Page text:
When Your Ex Stops Following the Parenting Plan
Trusting an ex-spouse to follow the terms of a parenting plan is one of the harder aspects of shared child custody. While most parents truly make an effort to abide by the provisions in good faith, others take advantage of the requisite trust to abuse their authority and take impermissible acts, such as taking extra parenting time or making educational decisions without consulting the other parent.
Parents should primarily seek to work out disagreements between each other, both for a quicker resolution and for the child’s sake; however, a parent willing to take unilateral action solely for his or her own benefit, and often to the detriment of the other parent, should not be allowed to proceed without comment and consequences. The more a parent is allowed to disregard the terms of a parenting plan, the more likely the other parent’s rights will be eroded over time and the parent/child relationship damaged.
One example of the lengths a parent must sometimes go to stop abuse of parental authority by another parent is illustrated in the recent story of a Bloomington mother who will soon be reunited with her son after eight months. An arrest warrant was issued for the father after he failed to appear in Court five consecutive times to justify his removal of the boy to Boston and his refusal to return.
Consider the following options a parent denied parenting time or experiencing other violations of the parenting plan may use to reestablish the status quo or remedy the situation.
What is Considered a Violation?
Most parenting plans are quite detailed with provisions covering everything from after school activities to processes for consenting to medical treatment. As a result, occasional lapses from the protocol outlined in the parenting plan will occur, as well as requests for deviations due to special events or unusual circumstances. However, parents should be thoroughly aware of the terms governing custody, but also be willing to make reasonable allowances for change to facilitate effective parenting.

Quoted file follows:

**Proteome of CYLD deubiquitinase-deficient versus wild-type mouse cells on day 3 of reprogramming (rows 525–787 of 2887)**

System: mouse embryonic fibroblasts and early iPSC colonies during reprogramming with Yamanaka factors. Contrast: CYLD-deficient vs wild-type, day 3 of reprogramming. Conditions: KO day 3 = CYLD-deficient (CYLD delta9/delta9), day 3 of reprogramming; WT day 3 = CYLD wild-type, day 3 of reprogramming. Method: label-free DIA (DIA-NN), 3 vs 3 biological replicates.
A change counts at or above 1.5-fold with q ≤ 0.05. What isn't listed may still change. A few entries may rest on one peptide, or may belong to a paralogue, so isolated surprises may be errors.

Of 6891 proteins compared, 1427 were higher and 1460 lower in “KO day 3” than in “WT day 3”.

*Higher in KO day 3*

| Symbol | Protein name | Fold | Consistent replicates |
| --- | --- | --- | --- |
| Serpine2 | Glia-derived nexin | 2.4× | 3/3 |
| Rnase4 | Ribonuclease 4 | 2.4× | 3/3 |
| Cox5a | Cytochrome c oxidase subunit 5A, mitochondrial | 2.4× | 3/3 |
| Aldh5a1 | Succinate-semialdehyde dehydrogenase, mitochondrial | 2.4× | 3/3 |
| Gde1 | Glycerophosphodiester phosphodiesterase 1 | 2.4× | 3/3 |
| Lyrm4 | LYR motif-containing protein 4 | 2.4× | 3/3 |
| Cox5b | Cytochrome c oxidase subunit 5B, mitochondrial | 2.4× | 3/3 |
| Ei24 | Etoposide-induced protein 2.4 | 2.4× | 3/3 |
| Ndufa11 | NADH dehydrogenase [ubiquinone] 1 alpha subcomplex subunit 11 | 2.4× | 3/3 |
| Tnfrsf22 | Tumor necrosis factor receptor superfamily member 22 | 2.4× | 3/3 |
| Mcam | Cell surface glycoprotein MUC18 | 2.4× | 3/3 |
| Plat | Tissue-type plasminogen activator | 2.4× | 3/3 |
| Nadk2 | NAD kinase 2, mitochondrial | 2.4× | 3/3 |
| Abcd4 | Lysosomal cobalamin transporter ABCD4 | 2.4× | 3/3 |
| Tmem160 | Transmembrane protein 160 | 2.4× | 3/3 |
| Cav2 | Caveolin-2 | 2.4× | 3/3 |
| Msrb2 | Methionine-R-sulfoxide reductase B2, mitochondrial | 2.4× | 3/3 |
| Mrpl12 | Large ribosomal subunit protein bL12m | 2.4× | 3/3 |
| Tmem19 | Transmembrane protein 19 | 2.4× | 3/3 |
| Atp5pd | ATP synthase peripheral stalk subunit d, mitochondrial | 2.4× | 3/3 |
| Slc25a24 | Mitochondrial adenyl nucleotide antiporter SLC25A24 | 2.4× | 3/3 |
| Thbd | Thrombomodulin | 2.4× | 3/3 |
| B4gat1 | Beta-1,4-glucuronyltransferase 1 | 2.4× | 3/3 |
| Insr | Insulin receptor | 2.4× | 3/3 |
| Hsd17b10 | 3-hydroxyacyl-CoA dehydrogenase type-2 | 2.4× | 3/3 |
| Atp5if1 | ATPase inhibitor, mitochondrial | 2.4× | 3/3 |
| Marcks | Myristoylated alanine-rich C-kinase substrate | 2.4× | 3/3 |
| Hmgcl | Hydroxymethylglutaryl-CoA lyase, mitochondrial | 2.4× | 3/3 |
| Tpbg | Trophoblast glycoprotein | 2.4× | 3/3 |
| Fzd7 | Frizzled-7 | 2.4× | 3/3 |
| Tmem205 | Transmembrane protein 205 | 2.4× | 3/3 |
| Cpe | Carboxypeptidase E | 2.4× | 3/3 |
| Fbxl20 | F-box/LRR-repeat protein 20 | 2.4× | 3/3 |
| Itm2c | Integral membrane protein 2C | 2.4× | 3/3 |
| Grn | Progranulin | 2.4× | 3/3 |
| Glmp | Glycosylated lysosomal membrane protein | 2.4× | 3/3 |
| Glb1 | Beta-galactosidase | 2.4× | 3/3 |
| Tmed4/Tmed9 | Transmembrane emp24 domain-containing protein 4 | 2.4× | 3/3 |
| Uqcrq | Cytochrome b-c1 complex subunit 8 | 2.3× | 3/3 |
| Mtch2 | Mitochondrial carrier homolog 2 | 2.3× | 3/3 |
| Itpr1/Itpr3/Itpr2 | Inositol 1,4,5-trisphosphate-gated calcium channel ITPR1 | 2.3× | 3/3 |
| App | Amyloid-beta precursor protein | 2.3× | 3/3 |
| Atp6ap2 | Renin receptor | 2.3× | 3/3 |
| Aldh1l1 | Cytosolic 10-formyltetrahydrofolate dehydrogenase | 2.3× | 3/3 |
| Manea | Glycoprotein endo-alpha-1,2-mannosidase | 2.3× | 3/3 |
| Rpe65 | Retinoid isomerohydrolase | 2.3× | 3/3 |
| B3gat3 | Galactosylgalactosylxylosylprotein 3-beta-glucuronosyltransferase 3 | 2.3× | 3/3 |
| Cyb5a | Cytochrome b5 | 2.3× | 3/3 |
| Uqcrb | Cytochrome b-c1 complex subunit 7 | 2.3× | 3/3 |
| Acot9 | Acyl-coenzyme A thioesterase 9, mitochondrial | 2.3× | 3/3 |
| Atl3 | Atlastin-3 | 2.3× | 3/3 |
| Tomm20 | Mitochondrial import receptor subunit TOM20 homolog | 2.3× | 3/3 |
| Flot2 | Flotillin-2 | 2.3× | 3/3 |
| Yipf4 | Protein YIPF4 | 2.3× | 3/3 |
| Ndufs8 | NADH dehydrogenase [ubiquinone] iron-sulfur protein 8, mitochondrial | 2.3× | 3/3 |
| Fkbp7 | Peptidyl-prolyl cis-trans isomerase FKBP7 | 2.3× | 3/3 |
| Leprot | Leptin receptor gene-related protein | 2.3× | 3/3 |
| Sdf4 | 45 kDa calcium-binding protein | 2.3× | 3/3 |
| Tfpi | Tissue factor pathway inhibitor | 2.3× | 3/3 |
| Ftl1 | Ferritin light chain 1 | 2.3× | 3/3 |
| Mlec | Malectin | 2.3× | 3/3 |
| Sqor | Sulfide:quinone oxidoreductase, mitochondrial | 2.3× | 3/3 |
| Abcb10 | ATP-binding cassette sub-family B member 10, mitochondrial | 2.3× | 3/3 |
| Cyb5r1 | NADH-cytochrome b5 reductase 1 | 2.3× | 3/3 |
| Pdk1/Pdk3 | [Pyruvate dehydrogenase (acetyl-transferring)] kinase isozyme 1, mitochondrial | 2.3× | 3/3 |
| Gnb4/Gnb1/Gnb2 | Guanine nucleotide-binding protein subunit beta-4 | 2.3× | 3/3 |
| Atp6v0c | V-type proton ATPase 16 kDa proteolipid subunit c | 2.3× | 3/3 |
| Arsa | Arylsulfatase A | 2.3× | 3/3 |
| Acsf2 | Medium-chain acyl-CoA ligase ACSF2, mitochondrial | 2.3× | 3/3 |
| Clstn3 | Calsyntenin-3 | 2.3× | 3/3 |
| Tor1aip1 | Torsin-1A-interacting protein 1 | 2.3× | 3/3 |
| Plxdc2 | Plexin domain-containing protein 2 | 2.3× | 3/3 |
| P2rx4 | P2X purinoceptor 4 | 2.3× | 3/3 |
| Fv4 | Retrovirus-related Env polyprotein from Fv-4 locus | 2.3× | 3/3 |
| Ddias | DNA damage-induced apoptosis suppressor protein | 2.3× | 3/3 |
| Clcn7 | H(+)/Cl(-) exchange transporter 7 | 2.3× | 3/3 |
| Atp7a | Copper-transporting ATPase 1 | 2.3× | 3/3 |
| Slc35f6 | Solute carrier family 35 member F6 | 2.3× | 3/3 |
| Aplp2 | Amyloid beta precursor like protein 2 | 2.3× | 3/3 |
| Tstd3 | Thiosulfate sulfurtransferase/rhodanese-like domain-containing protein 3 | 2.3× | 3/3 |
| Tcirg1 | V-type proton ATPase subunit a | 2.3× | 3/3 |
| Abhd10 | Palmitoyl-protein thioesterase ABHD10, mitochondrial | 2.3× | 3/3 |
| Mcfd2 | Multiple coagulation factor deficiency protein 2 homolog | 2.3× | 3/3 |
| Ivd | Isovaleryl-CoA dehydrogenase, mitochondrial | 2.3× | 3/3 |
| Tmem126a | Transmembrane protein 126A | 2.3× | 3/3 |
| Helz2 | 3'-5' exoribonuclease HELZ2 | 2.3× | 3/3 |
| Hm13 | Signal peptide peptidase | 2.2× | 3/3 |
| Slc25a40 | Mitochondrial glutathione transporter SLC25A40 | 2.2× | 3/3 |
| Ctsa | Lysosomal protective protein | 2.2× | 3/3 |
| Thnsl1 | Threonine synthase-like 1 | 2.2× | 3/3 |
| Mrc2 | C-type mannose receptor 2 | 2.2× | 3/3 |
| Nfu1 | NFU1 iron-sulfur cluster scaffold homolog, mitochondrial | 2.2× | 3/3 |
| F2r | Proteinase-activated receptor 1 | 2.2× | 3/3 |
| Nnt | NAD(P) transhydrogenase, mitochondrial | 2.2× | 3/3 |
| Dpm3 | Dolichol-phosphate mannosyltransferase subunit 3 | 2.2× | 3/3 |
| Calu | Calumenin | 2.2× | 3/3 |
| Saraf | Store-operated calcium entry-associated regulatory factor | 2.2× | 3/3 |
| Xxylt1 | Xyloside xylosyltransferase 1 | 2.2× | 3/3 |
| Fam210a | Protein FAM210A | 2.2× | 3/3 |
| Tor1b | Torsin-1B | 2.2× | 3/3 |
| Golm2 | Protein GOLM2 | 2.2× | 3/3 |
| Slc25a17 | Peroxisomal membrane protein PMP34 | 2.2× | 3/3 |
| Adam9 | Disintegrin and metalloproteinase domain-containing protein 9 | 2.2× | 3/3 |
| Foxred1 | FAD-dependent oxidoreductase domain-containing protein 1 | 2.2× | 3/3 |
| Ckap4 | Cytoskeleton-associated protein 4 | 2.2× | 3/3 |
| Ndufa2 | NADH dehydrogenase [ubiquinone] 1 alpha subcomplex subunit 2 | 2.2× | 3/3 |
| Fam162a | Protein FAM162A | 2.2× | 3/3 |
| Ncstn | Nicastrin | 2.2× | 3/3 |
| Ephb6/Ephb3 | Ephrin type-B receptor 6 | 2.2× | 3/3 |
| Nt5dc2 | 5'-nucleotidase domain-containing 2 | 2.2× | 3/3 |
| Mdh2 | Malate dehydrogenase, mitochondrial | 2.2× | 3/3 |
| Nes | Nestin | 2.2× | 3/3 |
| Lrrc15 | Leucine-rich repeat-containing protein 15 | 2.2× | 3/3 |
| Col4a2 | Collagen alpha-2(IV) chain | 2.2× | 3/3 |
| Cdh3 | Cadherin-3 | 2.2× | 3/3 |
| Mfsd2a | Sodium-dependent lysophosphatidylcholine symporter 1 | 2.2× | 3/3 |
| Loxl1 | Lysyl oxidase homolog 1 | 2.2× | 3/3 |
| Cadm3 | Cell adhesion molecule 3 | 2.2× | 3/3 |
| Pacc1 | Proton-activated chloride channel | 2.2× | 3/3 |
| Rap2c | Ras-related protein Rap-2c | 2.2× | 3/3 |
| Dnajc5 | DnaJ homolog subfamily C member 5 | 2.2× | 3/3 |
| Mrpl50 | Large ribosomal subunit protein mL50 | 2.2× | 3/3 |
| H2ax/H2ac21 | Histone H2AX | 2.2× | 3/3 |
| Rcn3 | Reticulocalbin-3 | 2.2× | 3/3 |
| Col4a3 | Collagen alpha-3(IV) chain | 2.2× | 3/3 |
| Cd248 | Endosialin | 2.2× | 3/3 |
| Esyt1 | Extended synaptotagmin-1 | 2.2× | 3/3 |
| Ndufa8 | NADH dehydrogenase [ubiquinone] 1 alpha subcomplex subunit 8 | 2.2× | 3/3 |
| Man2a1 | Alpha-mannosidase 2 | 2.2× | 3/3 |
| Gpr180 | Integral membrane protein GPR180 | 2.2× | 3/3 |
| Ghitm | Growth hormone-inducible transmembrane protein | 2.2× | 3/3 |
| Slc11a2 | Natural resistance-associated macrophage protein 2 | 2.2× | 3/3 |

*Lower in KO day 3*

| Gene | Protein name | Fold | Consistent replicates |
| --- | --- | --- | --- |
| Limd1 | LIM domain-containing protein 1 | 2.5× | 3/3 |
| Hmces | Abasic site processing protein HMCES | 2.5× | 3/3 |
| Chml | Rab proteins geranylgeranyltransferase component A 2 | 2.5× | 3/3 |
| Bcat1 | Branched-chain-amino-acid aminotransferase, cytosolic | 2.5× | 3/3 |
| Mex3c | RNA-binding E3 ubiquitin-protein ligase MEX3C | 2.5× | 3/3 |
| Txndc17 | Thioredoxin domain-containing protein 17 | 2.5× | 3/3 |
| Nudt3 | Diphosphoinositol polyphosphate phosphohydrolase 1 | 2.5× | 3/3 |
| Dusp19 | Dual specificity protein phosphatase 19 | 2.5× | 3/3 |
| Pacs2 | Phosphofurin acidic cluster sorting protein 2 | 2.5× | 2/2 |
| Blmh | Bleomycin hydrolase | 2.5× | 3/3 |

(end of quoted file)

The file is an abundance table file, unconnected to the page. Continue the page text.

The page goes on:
The line toward violation is crossed, though, when a parent repeatedly and systematically fails to follow the parenting schedule and thereby deprives the other parent of his or her rightful time with the child. Further, if a parent makes key life decisions for the child without consulting the other parent — a common requirement in most parenting plans — such an act also violates this legally enforceable agreement, especially if the other parent believes the decision was not in the child’s best interests.
Two options are typically available to parents seeking to address violations or abuse of the parenting plan: petitioning to enforce terms of the existing plan or requesting a Court to hold the non-compliant parent in civil contempt. (Criminal options also exist, but will not be explored in this forum.) In either case, a parent alleging a violation will need specific details and dates about each violation; therefore, good record keeping is key, as well as evidence that a good faith effort was made to resolve the dispute.
If the Court believes violations occurred, it can order a number of option including:
- Specific drop-off and pickup times and locations;
- Require the non-compliant parent to pay for a parenting course;
- Make up the parenting time;
- Civil contempt; and/or
- Reimbursement for expenses related to the violations.
Civil contempt is a punishment for willful violations of a Court order that can bring fines, jail time, suspension of driver’s license and probation. Thus, this finding is significant, and the threat alone motivates many parents into compliance. However, following through with a petition for this remedy may be necessary if the non-compliant parent refuses to amend his or her behavior, discuss concerns or put the needs of the child first.
Enforcing a parenting plan is no small matter, and if you are facing an ex-spouse who does not want to follow the rules, discuss your situation with dedicated Mt. Prospect family law attorney Nicholas W. Richardson. He understands the damage violations can cause, and will work to get you the time with your child you deserve. Contact the law firm for a free initial consultation.